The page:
Many women pump and store breast milk so they can return to work. Like any other food, it’s important to store pumped breastmilk properly to keep your baby safe. For tips on storing breastmilk properly, visit https://www.cdc.gov/breastfeeding/recommendations/handling_breastmilk.htm.

There are many opportunities for emotional support as well as help with breastfeeding for breastfeeding moms. Using these resources is key to breastfeeding success. Whether you’re a breastfeeding mom or have a friend or family member who is pregnant or has a baby, keep these options in mind:

  • Lactation Consultant: International Board Certified Lactation Consultants (IBCLCs) are your go-to healthcare providers when it comes to breastfeeding. Lactation consultants are available at hospitals, community health programs like WIC, pediatrician offices, and other locations. Many can even do home visits! Talk to your doctor if you’d like to meet with a lactation consultant.
  • WIC & Community Programs: The Special Supplemental Nutrition Program for Women, Infants, and Children (called “WIC”) offers breastfeeding counseling and may be able to provide breast pumps and other supplies. To find your local WIC program, visit https://www.fns.usda.gov/wic/breastfeeding-priority-wic-program.
  • Family and Friends: Loved ones can encourage you to breastfeed through all the ups and downs of breastfeeding. They’re the ones there for you when healthcare providers can’t be there (at home in the middle of the night, for example). Family and friends can also offer other help, such as changing the baby, getting the baby ready to be fed, making sure you have enough water to drink and get enough rest, helping around the house, caring for other children at home, and loving and playing with the baby.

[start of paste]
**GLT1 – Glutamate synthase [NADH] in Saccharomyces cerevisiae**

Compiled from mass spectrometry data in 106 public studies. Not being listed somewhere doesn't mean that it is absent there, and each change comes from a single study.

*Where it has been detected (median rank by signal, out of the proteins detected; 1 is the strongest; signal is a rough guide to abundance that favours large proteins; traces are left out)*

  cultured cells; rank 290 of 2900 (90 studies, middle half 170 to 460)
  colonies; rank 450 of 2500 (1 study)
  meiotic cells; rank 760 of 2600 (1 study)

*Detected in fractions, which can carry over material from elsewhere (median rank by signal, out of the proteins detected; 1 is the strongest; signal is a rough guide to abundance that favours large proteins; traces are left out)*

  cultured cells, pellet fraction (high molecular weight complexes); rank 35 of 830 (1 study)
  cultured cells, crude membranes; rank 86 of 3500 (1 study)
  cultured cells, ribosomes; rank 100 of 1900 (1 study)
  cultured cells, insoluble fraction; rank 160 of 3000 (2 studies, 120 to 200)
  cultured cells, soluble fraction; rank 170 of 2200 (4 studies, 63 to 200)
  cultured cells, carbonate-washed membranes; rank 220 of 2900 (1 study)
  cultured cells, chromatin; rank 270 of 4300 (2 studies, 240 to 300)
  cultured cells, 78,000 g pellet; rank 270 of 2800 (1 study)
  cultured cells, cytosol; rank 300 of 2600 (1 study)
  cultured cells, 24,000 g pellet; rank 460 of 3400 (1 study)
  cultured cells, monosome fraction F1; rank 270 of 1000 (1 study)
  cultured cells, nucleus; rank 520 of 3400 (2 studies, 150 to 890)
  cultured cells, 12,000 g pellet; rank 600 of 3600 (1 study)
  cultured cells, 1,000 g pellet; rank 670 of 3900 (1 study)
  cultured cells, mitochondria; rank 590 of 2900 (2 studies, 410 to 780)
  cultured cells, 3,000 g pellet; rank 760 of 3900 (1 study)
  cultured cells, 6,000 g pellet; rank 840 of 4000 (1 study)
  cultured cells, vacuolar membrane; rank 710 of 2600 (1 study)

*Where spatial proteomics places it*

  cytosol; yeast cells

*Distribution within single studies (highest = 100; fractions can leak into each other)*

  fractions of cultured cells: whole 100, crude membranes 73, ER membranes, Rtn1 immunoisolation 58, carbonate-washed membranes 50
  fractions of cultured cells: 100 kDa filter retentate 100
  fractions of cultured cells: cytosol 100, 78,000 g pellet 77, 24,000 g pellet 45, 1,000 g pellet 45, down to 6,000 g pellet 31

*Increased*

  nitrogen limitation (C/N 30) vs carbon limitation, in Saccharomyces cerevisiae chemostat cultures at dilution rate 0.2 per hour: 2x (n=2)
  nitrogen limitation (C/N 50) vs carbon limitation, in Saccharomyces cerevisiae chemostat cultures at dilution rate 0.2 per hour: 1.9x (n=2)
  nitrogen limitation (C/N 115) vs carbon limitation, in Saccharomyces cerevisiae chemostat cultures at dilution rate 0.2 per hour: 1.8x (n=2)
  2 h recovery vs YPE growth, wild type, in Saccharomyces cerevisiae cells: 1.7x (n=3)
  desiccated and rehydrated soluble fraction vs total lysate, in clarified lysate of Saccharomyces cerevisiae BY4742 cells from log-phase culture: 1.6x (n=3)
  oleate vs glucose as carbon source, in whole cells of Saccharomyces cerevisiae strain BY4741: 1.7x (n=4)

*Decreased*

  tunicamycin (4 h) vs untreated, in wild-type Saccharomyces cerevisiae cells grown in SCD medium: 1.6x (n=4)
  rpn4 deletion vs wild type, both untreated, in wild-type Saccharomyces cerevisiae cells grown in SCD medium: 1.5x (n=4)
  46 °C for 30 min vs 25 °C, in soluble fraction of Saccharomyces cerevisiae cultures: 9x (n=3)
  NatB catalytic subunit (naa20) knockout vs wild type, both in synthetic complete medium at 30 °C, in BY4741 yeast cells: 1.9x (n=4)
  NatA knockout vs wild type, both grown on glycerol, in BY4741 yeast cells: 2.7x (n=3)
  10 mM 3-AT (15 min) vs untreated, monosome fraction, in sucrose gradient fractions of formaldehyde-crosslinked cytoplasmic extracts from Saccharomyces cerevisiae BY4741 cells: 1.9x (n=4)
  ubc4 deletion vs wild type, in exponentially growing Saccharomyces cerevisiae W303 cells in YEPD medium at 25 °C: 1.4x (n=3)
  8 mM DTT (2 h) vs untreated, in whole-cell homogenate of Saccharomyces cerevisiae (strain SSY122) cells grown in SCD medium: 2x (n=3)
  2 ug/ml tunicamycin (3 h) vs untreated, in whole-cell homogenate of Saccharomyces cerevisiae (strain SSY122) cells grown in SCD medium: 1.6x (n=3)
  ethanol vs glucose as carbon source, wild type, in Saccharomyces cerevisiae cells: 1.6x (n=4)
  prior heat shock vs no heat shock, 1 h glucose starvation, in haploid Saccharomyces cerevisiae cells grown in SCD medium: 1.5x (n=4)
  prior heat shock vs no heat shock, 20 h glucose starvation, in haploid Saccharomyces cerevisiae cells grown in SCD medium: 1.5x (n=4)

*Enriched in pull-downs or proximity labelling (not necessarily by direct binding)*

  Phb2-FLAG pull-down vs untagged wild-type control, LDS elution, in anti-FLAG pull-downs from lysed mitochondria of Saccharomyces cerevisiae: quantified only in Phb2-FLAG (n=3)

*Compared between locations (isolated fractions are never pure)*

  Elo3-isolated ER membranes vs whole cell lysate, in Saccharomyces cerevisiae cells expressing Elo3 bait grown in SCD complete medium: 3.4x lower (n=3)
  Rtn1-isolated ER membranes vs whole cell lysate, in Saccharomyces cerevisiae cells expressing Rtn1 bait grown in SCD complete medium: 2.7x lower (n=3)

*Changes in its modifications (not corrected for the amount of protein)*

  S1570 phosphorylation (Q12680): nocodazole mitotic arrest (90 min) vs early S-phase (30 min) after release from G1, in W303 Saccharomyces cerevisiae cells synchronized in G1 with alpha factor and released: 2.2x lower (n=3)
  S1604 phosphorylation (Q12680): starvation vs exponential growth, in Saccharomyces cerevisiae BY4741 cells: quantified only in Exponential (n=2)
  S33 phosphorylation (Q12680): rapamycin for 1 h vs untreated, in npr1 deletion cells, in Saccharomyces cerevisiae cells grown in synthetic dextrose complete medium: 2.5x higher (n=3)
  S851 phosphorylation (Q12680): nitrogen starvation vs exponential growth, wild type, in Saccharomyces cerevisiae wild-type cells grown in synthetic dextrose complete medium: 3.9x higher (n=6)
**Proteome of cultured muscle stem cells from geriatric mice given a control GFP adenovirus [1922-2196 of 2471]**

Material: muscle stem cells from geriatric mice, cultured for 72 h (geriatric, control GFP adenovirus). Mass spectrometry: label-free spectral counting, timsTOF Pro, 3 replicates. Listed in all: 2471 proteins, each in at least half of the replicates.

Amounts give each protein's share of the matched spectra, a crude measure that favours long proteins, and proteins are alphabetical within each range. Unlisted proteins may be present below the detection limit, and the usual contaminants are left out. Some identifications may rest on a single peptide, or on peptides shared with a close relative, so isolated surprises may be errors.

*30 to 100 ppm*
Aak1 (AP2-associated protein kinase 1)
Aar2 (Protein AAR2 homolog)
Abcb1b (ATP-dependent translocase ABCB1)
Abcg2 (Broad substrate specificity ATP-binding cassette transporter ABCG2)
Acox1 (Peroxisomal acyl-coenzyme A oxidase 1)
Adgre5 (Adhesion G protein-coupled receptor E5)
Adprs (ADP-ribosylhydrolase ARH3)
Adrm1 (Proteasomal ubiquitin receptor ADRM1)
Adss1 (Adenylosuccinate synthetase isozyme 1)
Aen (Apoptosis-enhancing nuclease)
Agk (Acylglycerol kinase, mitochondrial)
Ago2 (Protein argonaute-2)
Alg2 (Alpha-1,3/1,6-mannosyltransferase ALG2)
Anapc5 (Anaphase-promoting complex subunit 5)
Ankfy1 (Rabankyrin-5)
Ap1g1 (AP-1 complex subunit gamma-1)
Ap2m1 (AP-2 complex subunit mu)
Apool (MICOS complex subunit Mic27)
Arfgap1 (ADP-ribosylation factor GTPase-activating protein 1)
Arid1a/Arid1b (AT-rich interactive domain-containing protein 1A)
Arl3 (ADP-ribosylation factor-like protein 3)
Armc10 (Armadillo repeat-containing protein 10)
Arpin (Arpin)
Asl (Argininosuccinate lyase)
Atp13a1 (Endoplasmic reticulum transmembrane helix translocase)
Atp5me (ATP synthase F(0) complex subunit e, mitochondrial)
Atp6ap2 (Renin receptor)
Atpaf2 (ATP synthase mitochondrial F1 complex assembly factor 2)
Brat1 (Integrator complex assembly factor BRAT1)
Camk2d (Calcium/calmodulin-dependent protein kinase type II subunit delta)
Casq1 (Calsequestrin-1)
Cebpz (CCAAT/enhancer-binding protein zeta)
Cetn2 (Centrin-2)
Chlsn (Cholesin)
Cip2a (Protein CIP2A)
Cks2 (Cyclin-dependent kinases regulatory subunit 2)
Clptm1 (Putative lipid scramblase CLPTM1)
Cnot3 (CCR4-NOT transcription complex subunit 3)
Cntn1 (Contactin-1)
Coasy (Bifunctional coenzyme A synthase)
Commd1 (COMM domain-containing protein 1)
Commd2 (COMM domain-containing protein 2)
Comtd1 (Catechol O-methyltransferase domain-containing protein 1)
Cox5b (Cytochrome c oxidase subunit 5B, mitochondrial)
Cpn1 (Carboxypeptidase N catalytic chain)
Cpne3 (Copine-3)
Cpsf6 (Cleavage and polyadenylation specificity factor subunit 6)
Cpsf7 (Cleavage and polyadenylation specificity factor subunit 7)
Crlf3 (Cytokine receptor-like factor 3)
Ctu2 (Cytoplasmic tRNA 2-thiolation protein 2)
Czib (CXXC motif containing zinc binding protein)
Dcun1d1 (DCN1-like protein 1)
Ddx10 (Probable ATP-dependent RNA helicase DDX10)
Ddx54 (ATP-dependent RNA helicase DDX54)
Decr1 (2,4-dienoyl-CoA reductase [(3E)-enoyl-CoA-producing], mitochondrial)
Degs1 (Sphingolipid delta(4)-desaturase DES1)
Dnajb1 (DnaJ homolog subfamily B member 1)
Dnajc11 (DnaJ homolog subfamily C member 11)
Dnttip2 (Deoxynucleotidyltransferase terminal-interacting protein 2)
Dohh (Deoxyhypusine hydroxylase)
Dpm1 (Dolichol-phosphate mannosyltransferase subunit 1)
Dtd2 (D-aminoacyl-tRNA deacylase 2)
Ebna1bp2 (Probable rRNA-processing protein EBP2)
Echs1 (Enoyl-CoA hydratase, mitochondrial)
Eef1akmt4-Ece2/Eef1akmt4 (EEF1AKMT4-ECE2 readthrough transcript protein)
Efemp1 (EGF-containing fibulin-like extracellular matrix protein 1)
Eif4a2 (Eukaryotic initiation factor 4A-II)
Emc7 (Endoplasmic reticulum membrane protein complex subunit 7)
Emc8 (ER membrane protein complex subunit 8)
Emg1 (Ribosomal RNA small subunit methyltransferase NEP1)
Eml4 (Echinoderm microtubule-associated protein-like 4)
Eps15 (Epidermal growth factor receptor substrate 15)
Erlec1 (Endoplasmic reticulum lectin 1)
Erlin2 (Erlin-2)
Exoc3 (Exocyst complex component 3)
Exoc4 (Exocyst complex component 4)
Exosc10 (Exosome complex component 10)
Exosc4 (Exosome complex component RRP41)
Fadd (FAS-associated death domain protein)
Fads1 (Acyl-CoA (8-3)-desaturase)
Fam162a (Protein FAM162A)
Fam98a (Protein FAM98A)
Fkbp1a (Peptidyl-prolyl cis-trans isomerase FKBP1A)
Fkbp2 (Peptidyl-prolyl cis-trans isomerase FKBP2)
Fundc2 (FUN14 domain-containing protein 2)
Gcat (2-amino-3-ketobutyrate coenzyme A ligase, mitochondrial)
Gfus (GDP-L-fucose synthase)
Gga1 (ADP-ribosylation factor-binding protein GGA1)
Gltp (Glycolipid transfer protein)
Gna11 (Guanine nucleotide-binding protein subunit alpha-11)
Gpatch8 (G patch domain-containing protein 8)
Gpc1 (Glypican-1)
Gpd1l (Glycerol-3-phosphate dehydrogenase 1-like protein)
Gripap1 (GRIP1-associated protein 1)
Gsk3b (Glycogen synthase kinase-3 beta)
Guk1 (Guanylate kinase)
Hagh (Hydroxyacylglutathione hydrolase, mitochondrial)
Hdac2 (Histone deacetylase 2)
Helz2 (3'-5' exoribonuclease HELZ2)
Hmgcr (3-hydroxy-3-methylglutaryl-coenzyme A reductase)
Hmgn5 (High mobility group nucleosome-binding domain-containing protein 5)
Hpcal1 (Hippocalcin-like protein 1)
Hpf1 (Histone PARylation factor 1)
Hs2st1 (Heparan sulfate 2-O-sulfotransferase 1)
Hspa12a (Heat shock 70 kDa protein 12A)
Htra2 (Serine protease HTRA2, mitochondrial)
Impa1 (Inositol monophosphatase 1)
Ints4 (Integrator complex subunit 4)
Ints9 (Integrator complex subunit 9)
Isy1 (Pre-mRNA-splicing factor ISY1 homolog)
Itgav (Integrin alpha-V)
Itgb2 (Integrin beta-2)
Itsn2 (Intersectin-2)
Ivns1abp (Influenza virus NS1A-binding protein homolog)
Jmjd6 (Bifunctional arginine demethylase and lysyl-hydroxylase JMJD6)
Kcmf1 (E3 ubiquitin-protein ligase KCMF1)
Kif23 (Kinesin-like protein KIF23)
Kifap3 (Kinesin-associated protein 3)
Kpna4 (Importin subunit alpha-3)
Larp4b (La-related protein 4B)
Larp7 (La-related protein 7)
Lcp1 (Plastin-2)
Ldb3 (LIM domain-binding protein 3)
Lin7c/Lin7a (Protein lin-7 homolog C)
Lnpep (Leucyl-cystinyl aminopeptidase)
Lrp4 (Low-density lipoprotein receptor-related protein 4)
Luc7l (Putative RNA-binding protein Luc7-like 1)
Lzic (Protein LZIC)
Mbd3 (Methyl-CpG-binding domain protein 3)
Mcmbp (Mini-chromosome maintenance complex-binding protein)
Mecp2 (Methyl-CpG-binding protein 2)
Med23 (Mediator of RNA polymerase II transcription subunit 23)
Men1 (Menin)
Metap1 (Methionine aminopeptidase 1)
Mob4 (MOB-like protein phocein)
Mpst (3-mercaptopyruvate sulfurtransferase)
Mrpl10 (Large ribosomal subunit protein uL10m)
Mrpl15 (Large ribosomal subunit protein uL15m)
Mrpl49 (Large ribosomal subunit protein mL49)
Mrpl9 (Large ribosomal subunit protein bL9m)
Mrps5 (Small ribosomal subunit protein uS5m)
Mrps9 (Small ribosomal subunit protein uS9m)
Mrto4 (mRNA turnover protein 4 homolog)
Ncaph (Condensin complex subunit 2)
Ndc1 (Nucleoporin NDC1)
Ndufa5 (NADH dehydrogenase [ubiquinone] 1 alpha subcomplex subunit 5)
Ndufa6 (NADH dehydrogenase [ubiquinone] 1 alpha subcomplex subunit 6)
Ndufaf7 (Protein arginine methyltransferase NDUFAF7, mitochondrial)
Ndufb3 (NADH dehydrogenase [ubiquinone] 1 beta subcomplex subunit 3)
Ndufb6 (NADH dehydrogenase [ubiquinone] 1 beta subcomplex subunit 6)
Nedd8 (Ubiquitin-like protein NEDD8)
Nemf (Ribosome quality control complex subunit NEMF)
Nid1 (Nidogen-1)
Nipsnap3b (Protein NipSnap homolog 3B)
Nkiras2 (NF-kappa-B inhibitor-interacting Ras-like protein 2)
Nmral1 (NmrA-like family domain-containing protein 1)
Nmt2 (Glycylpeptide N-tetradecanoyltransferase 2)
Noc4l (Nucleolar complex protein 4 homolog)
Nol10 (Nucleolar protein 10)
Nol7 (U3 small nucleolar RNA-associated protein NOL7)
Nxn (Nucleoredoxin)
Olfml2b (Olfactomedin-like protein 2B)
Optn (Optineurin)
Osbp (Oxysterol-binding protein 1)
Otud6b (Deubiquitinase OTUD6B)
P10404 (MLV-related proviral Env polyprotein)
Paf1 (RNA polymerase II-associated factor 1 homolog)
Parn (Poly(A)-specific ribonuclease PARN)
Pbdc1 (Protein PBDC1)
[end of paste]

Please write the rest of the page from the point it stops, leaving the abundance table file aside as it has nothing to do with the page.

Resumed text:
• Other Breastfeeding Moms: Other breastfeeding moms can offer advice, support, and encouragement. There are different ways to connect with other breastfeeding moms at breastfeeding support groups. You can talk to your doctor, who may know about a breastfeeding support group at their office or a nearby hospital. Also, you can check Internet websites like the Nursing Mothers Advisory Council and org to find a breastfeeding support group near you. Your local La Leche League may offer meetings near you where you can connect with other breastfeeding moms.
  • The National Breastfeeding Helpline: You can call 1-800-994-9662 to talk to trained breastfeeding peer counselors who can answer women’s health and breastfeeding questions in English or Spanish. This is a free service and you can call as much as you need!

Breastfeeding is natural and the rewards and benefits of breastfeeding for you and your baby are endless. With the assistance of health care providers, family and loved ones, and other breastfeeding moms, you can get the support to help overcome challenges you may have.


July is National Culinary Arts Month